Steven Ray Merola, 71, passed away unexpectedly on March 6, 2022 in Evanston, IL. Steve was born and raised in Staten Island, NY, the second child of the late Carmine and Norma Merola. He began drumming professionally as a teenager on the local rock ‘n roll scene with Mack Truck – a legendary young band playing for throngs of underage fans. Steve studied drumming with Bernard “Pretty” Purdie and went on to play with bands including Tracks, Simpson, Jimmie Mack and The Jumpers, MetroLogic and Cat Daddy Jones. He also performed in the bands of the musicals “It’s a Hard Job Being God” on Broadway and in an early road production of “Hair.” Steve did session work with artists including Bonnie Raitt, Roy Bitton, DL Byron, Ric Ocasek, Earl Slick, Eddie Kramer, Richie Zito, Hank Devito, Michael Kamen, David Sanborn, Ernie Savage, Frankie LaRocka and Vinnie Zumo, among others. An accomplished blues harmonica player, he later studied classical harmonica with one of the masters of the genre and went on to write and record original compositions. Over the course of his career Steve recorded, co-wrote and co-produced albums released on RCA, Columbia, Capital, Paramount, Powerdrive and Fountainblue Records.
He met his future wife and soulmate Janet Weiss while playing drums with Nonnie and The Onnies when she was an NYU film student and her crew was hired to shoot the band’s music video. Thus began a passionate, decades-long love affair, enduring partnership and deep spiritual bond. Within six months, the couple moved in together in Staten Island to be closer to Steve’s young son Rory, from his first marriage. No matter how late into the night or early morning that Steve gigged on weekends, Sundays were devoted to father and son activities; playing ball, GI Joes, electric football and later on Madden NFL in hotly contested hours-long matches. Music was a shared language and passion between father and son and Rory grew up to be a talented musician in his own right.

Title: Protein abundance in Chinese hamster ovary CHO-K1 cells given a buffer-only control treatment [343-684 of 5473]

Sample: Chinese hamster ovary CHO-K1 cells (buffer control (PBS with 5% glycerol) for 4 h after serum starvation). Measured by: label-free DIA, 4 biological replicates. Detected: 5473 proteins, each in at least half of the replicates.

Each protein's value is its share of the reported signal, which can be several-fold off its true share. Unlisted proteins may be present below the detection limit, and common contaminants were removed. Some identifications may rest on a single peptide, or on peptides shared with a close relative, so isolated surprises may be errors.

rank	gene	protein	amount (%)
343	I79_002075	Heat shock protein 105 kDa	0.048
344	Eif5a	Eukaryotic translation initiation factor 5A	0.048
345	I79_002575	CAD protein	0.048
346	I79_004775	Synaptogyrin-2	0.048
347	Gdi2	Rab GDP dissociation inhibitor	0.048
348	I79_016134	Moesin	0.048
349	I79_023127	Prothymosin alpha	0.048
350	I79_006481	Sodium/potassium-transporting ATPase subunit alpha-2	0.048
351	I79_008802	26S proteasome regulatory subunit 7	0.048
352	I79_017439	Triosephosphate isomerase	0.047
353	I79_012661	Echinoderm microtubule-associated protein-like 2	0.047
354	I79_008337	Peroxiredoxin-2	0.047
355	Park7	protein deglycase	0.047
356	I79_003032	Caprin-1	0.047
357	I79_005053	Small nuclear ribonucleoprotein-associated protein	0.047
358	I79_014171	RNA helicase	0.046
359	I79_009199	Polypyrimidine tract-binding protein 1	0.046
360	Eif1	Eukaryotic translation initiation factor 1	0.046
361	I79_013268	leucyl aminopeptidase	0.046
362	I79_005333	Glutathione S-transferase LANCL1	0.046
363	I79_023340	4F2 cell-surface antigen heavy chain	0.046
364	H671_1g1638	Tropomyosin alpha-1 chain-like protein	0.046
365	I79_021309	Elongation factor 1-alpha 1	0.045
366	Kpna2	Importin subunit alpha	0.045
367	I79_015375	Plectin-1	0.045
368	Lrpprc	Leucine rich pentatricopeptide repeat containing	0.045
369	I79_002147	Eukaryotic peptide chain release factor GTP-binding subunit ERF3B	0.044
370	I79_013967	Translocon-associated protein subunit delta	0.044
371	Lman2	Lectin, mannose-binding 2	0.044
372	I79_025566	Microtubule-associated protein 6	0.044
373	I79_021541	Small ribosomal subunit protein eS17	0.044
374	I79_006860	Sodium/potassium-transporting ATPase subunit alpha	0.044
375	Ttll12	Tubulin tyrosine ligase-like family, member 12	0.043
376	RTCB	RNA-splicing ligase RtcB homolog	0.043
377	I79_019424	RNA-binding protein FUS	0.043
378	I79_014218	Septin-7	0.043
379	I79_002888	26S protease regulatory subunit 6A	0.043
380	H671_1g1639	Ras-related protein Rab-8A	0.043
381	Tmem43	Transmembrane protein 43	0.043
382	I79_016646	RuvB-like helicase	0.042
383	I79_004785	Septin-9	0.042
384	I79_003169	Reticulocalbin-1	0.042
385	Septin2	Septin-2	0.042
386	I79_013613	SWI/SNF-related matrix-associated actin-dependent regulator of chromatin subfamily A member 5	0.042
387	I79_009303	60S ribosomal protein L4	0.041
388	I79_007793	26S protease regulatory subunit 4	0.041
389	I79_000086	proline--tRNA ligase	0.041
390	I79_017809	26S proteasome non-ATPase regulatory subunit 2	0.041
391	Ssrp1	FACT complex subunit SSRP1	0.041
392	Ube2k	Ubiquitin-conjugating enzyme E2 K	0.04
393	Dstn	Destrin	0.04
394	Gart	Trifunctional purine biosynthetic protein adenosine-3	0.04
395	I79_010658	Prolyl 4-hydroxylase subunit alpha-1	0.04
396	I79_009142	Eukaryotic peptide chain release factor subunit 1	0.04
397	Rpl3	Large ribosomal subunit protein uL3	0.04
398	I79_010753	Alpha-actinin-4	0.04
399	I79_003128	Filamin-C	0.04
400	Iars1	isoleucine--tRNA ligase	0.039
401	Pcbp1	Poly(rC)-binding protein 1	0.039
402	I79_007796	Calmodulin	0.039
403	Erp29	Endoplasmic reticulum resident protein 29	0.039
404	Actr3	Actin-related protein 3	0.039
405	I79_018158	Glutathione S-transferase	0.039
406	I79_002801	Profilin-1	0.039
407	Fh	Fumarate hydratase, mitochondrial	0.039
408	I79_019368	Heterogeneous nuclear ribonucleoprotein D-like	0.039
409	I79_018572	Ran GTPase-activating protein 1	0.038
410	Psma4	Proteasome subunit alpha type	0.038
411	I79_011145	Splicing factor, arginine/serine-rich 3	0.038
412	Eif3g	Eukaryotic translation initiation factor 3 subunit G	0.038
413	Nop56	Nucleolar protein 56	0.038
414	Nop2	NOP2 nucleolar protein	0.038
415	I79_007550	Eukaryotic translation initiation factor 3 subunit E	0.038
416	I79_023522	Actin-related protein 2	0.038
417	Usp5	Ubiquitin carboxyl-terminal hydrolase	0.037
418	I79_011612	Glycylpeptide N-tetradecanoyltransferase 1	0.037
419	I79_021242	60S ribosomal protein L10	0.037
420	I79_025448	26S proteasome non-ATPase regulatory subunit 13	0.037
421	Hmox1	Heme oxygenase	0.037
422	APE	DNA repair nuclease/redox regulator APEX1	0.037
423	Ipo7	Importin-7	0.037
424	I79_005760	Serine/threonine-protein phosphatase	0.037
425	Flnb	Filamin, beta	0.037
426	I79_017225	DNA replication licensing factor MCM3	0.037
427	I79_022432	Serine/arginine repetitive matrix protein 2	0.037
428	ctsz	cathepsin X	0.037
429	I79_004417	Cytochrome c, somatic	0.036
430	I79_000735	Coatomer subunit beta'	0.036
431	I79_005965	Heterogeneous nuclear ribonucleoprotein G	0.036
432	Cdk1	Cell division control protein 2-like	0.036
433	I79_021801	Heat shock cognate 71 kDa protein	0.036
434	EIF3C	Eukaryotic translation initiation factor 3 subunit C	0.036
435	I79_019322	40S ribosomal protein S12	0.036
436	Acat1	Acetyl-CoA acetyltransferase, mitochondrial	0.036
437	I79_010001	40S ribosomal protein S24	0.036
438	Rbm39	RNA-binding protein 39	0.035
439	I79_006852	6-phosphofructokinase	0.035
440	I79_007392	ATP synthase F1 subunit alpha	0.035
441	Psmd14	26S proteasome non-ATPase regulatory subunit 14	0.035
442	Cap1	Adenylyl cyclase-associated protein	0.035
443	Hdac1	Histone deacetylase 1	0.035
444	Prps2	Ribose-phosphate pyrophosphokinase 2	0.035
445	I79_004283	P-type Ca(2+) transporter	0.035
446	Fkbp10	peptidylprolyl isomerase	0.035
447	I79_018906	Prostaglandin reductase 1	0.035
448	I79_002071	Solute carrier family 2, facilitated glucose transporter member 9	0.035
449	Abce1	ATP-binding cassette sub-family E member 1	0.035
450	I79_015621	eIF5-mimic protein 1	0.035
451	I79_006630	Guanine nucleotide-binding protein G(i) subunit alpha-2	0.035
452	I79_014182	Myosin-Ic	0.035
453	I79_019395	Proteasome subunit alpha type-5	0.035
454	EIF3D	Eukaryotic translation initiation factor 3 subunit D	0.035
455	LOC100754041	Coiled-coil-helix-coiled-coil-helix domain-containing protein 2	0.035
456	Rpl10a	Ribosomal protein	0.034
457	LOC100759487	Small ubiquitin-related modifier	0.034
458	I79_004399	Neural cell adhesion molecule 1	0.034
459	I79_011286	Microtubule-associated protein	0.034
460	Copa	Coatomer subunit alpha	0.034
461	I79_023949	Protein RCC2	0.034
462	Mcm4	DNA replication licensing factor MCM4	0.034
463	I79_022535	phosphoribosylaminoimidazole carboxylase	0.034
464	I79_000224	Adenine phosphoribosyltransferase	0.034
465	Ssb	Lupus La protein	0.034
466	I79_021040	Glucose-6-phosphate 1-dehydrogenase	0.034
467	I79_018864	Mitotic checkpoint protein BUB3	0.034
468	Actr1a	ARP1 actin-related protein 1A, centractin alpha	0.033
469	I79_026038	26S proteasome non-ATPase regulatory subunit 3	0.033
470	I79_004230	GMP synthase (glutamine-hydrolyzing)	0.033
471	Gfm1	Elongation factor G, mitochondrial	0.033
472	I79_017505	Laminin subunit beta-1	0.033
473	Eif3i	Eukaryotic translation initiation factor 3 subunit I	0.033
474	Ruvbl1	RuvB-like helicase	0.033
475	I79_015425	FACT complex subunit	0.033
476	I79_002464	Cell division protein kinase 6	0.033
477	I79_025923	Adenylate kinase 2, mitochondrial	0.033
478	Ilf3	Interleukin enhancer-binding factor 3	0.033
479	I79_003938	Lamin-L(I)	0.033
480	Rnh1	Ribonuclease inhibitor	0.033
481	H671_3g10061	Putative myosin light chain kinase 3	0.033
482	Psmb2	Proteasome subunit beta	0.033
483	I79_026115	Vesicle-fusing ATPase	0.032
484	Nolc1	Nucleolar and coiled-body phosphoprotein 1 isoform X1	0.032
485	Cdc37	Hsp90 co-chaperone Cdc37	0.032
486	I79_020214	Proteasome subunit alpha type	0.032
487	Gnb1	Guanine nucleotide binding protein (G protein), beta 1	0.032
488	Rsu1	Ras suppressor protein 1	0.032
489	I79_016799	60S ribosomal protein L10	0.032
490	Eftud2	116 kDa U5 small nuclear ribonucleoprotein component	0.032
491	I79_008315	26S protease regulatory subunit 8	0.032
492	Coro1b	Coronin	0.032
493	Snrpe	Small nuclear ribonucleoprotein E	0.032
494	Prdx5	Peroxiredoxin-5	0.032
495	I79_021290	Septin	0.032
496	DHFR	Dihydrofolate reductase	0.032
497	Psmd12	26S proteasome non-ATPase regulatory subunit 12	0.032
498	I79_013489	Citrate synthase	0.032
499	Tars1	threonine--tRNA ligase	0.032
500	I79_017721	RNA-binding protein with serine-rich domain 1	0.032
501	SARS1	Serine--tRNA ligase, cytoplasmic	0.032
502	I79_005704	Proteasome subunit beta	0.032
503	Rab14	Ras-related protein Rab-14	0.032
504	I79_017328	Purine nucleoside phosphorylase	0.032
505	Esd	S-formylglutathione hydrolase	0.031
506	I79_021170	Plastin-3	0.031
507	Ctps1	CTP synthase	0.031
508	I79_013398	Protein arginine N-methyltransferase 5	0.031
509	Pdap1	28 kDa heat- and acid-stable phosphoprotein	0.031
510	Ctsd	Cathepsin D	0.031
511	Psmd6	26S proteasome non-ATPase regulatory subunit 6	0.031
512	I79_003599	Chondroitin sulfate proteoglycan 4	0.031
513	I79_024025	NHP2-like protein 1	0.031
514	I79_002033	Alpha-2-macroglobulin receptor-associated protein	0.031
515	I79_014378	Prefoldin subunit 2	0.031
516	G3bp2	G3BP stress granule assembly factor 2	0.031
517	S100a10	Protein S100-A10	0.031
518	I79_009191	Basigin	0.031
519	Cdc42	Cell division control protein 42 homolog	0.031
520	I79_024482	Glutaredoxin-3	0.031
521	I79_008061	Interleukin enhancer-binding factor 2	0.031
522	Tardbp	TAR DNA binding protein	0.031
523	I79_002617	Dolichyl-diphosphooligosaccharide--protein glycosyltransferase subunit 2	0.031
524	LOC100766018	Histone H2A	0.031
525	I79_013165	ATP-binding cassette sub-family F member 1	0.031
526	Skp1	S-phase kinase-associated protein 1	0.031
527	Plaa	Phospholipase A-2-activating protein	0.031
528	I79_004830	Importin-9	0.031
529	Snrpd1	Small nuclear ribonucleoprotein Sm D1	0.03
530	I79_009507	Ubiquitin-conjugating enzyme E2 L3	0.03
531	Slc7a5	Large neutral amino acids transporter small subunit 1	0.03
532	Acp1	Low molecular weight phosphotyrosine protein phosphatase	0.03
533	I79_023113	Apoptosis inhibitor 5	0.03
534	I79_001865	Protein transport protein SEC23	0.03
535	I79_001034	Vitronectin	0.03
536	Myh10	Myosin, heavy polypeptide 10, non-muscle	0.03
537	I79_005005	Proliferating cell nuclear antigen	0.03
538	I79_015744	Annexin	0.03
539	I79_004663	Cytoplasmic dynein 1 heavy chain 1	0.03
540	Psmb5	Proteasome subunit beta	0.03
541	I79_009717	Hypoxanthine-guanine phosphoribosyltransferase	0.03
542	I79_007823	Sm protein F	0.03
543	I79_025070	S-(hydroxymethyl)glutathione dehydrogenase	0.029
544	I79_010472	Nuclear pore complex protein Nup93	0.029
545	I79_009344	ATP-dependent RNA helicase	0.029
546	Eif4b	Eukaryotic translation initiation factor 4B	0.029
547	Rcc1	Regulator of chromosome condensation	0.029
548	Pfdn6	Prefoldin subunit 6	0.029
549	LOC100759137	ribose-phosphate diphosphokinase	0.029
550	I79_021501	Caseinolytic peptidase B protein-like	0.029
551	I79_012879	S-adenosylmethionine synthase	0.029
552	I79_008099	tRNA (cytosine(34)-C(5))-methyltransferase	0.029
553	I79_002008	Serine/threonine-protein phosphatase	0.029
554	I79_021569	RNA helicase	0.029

A member of the American Society of Composer, Authors and Publishers (ASCAP) since 1981, Steve co-wrote with Grammy-award winning recording engineer Jan Fairchild, as well as songwriters Christopher Ward, Michael “Flasher” Abate and Luke McMaster. Steve worked in a variety of musical genres and was extremely knowledgeable about every aspect of the industry. In the 1990’s he started managing and producing other artists, co-founded and led indie label Phantom Power Records, and provided guidance and promotional support to a number of artists and other labels. He later founded and was President of Area Music, an early adopter of digital music distribution. Steve also became a pioneering, vocal and ongoing advocate in the ensuing fight for musicians’ royalties as streaming services took over the business.
After moving to Los Angeles in 2007 for his wife’s career, Steve continued to collaborate on projects with his creative circle in NYC and reconnected with old friends and former bandmates who had relocated to the West Coast. He also befriended a group of film composers and lyricists and began writing with Oscar and Emmy-nominated lyricist Arthur Hamilton. This was Steve’s second stint in LA, having lived there briefly in the 1970’s as a struggling young musician. Those earlier escapades, along with his love of LA-based novels by Elmore Leonard and Walter Mosely, inspired him to revisit a decades old project involving the character Billy Lightcap. This scoundrel and veteran bluesman stars in an original series of songs, stories and podcasts. The Lightcap saga provided Steve with an opportunity to expand his writing talent beyond songwriting and flex his mostly underused vocal prowess from him as the growling, tongue-in-cheek performer.
In late 2014, Steve and Janet moved to the Chicago area to help out her elderly parents. He continued to compose, create, record and publish in a variety of mediums, played drums at Chicago Blues Fest and performed on harmonica at Buddy Guy’s, even as he was privately and valiantly waging a six year battle with cancer. Steve was a voracious reader, adept at computer chess, scrabble and the New Yorker crossword puzzle. A skilled carpenter, lover of fine food and wine (forced to give the latter up after his diagnosis), a dedicated meditator and an astute observer of life. He never stopped learning, growing or laughing at life’s absurdities or himself. He was resilient, determined and always hopeful. When asked how he remained so positive, he always gave the same response, “I’m the luckiest man in the world.” For those of us who knew and loved him, we know that we were the lucky ones.
In addition to his devoted and heartbroken wife and beloved son, Steve is survived by his rescue cat Baby, who showed up on the front porch shortly after his cancer diagnosis and never left; siblings Gene (Marnie), Janice and John (Lyn); mother-in-law Judy “Mamala” Weiss and sister-in-law Betsy Van Die (Jeff). He is deeply missed by an extended family of aunts, uncles, nieces, nephews, cousins and numerous friends and former bandmates. A celebration of life will be held in NYC at a future date.
Published by Legacy Remembers on Jul. 31, 2022.